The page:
Walking into Life of Pi, I honestly had no idea what to expect. I've never read the book and the only real backstory I had on the film was passing by a poster for it once or twice. Walking out, I was ultimately glad I decided to go see it. While it is not a film without flaws, it is also one that has some great moments throughout its 127 minutes.
Life of Pi is the story of Pi Patel (Suraj Sharma), a 16-year-old boy who is stranded alone on a lifeboat with a hyena, zebra, chimpanzee and Bengal tiger after a freighter trip to Canada with his family goes awry. The film's plot uses a frame narrative structure, meaning the plot is actually a story told by other characters to cover a long period of time in only a couple hours. In this case, that character is the adult Pi (Irrfan Khan) telling his breathtaking life story to an aspiring writer (Rafe Spall). The film also stars Tabu as Pi's mother and Ayush Tandon as the pre-teen Pi Patel.
Let me start off by saying this: Life of Pi ultimately does more things right than it does wrong. I genuinely found most of the characters likable and loved the impressive cinematography that will certainly compete for some awards down the line. This is also a movie noticeably filled with heart from start to finish that leaves you with some very interesting thoughts about things like God and the nature of man. Also, I found Sharma's performance as Pi to be a standout of the film. He really will resonate with a lot of viewers because his character is very relatable and his emotions make sense.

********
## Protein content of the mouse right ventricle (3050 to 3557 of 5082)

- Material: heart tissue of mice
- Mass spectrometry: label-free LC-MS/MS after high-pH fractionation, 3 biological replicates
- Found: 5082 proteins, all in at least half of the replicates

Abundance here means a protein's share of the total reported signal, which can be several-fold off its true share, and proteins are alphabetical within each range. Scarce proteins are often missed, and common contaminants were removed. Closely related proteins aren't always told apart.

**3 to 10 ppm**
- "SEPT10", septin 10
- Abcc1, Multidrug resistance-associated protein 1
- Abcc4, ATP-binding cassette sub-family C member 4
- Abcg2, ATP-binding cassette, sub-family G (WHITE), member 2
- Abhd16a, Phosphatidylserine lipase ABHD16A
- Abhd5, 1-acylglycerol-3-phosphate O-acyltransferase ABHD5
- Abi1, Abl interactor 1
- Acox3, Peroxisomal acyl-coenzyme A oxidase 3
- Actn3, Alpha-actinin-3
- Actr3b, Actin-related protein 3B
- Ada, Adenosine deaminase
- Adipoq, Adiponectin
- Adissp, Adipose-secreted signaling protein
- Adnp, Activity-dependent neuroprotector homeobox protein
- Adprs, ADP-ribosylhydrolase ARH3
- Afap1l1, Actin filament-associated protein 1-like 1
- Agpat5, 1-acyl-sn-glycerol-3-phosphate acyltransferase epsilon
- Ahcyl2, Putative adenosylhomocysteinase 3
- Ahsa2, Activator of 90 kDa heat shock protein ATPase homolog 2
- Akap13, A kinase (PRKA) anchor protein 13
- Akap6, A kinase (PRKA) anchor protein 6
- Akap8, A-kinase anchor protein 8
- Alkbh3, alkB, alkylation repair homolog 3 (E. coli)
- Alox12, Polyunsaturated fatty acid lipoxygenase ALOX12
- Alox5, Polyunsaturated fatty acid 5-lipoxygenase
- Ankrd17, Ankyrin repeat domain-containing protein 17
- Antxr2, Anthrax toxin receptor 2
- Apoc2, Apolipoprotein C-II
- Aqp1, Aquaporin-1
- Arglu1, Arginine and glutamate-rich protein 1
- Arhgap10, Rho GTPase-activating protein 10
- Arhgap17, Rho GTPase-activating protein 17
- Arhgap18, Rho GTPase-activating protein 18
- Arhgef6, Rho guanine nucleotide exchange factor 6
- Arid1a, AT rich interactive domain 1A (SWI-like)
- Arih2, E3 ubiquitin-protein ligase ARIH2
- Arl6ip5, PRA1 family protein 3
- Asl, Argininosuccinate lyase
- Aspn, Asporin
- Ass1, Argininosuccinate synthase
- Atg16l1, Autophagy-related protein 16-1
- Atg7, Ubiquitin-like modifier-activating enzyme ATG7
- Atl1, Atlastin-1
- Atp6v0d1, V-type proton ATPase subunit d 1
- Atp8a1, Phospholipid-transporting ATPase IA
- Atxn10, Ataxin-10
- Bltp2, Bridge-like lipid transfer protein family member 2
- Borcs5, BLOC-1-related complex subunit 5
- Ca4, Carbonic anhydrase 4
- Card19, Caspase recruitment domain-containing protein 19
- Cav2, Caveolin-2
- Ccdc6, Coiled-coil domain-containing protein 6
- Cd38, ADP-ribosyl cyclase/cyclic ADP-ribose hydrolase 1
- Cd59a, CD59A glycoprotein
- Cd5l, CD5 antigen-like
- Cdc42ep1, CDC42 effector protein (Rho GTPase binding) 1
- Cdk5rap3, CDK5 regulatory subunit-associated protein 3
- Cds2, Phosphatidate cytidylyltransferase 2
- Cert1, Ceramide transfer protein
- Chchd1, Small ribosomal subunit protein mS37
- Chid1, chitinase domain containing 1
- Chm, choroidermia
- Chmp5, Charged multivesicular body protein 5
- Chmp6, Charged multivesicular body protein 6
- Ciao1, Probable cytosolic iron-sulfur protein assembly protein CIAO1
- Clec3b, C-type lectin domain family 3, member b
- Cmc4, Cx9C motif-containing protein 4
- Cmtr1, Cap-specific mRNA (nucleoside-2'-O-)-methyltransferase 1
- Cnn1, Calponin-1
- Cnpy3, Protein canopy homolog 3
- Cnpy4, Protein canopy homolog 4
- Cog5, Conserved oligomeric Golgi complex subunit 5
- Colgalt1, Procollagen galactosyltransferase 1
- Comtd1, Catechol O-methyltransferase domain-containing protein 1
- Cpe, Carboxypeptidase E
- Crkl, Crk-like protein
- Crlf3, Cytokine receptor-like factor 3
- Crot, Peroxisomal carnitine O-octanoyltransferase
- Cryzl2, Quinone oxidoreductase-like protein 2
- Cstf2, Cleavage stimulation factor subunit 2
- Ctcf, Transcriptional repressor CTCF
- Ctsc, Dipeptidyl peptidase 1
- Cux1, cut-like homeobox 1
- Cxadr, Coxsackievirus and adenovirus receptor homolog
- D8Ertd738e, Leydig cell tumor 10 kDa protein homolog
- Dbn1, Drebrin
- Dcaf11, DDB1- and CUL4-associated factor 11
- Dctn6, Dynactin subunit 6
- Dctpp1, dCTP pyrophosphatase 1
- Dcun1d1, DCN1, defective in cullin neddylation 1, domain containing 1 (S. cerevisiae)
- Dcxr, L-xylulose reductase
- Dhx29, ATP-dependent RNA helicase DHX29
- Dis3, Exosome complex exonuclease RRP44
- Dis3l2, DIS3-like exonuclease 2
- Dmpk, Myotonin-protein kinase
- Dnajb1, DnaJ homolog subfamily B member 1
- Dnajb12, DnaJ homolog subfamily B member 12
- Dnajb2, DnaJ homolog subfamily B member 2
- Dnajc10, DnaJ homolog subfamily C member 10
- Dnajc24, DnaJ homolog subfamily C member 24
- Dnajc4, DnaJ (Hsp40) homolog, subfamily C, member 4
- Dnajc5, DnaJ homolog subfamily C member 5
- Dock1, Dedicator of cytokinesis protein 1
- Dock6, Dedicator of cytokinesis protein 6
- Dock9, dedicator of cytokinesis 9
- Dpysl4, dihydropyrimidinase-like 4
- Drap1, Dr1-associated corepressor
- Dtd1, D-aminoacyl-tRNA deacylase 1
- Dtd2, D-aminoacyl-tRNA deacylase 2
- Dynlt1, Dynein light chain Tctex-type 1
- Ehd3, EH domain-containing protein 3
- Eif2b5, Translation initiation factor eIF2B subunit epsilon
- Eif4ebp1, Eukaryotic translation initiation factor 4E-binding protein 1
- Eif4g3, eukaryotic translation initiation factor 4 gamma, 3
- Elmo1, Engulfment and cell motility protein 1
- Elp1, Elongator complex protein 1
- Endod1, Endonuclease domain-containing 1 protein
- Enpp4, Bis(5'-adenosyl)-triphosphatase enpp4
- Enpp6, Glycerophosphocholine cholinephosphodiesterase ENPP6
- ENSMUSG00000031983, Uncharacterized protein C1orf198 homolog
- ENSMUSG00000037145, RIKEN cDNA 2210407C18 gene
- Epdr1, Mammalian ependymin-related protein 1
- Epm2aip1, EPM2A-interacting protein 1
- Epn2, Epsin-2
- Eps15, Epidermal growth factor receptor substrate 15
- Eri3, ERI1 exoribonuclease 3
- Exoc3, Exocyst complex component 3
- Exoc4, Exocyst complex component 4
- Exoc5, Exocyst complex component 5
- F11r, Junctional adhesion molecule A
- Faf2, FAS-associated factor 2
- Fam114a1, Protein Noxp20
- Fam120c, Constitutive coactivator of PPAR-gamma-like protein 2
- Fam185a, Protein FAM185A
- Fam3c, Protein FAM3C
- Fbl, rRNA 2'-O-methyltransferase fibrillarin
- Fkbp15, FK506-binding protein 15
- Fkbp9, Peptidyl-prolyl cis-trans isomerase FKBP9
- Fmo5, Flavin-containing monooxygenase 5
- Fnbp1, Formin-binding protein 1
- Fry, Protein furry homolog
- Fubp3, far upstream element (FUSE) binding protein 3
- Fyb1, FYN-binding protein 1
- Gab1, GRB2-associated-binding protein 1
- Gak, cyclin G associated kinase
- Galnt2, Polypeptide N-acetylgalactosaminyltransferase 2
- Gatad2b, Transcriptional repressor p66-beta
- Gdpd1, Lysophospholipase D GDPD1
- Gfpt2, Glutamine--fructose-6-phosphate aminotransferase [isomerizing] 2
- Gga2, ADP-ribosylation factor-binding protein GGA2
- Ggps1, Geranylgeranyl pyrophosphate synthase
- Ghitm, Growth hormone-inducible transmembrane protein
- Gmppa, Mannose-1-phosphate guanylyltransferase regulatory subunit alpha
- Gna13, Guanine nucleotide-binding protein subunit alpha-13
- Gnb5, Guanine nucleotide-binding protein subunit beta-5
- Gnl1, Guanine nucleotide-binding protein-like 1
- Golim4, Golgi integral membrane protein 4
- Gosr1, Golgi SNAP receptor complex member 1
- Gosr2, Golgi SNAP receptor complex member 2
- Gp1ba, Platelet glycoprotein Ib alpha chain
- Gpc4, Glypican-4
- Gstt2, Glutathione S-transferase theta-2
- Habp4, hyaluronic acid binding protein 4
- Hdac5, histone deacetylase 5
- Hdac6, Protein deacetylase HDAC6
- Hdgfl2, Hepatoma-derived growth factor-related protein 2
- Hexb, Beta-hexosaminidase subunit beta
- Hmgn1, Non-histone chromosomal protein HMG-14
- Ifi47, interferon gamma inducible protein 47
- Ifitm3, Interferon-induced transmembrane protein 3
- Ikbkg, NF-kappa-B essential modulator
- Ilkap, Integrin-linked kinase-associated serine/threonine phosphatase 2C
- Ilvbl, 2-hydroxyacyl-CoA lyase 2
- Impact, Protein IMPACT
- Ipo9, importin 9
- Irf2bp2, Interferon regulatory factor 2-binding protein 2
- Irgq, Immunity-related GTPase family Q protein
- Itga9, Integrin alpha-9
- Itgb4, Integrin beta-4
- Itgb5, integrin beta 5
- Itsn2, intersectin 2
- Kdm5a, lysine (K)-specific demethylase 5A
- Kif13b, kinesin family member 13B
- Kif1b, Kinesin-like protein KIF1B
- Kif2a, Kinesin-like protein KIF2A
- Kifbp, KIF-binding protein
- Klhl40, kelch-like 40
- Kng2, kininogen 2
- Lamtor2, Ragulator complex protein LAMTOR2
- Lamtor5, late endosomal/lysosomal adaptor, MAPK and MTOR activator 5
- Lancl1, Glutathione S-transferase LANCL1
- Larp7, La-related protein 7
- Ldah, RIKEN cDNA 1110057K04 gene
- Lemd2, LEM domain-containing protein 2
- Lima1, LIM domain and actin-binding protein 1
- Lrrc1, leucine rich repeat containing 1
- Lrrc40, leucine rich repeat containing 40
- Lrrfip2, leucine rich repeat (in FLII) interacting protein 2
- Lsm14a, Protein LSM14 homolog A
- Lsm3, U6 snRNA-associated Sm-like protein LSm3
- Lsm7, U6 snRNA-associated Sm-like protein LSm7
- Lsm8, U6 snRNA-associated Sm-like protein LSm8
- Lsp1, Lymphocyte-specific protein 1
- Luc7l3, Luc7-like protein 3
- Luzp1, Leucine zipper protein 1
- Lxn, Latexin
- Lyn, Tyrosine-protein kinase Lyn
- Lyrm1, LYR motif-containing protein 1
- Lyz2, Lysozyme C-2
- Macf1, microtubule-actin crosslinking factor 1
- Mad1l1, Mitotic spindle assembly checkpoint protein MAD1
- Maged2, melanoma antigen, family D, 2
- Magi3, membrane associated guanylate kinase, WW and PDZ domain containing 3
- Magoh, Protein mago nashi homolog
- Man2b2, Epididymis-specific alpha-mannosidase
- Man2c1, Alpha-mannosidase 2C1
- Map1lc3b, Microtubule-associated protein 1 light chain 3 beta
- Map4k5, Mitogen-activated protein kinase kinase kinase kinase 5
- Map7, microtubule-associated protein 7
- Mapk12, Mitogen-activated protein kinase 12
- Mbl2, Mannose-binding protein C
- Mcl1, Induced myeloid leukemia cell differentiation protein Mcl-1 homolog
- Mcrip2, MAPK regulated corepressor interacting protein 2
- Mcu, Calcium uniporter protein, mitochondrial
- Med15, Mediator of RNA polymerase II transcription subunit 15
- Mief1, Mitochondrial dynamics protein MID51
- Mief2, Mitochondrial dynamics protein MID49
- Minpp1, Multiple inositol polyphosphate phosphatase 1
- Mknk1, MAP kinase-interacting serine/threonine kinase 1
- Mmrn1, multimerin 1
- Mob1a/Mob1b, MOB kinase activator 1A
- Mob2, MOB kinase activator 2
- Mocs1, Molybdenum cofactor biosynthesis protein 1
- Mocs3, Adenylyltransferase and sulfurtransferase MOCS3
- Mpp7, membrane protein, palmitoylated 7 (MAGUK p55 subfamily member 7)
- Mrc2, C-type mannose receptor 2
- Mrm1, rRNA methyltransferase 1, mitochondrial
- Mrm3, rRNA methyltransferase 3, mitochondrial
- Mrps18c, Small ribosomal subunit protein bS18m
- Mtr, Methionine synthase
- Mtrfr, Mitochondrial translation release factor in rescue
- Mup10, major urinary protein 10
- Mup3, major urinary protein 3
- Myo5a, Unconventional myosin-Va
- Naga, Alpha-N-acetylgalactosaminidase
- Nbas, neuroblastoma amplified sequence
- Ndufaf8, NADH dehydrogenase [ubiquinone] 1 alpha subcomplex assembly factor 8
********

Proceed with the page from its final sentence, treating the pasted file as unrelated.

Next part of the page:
That being said, this feels like a much longer movie than it actually is. It feels much closer to three hours than two and part of that lies on Ang Lee's direction. While I do admire how gorgeous many of the film's shots are, the longer shots are simply at the wrong time. With a film about being isolated at sea, Lee should've emphasized this feeling of loneliness with long shots while Pi was at sea. Instead, we get a beginning credits sequence at a zoo that feels like it goes on forever. I love adorable animals as much as the next guy, but that sequence goes on way too long, especially since the movie takes a good bit of time to really get started anyways. Also, I found the character of Pi's dad to be a little too one-dimensional. We are never really given motives for why he acts how he does and that took me out of the film a bit.
Like I said earlier though, Life of Pi does more things right than it does wrong. The whole relationship between Pi and the tiger is handled perfectly. The tiger (named Richard Parker) is genuinely terrifying and actually feels dangerous. Even after their relationship has developed more, you never lose sense that the tiger could turn on Pi at any time and kill him. The freighter sinking sequence and storm sequence are also highlights of the film, adding on to my belief that this is probably one of the prettiest looking films of the year.
Ultimately, Life of Pi may not be perfect but it has a lot of heart and is fun to watch. It's not a bad film at all. It's actually a very good film. Its flaws just keep the film from reaching that level of greatness I desperately wanted it to reach. They took me out of what could have otherwise been a contender for one of my favorite movies of the year. If you're looking for something fun to do on the weekend with your family or friends. go see Life of Pi. The visuals alone will leave you speechless.
Rating: 4 out of 5 stars
Jordan Ray is a sophomore journalism major from Houston, Texas.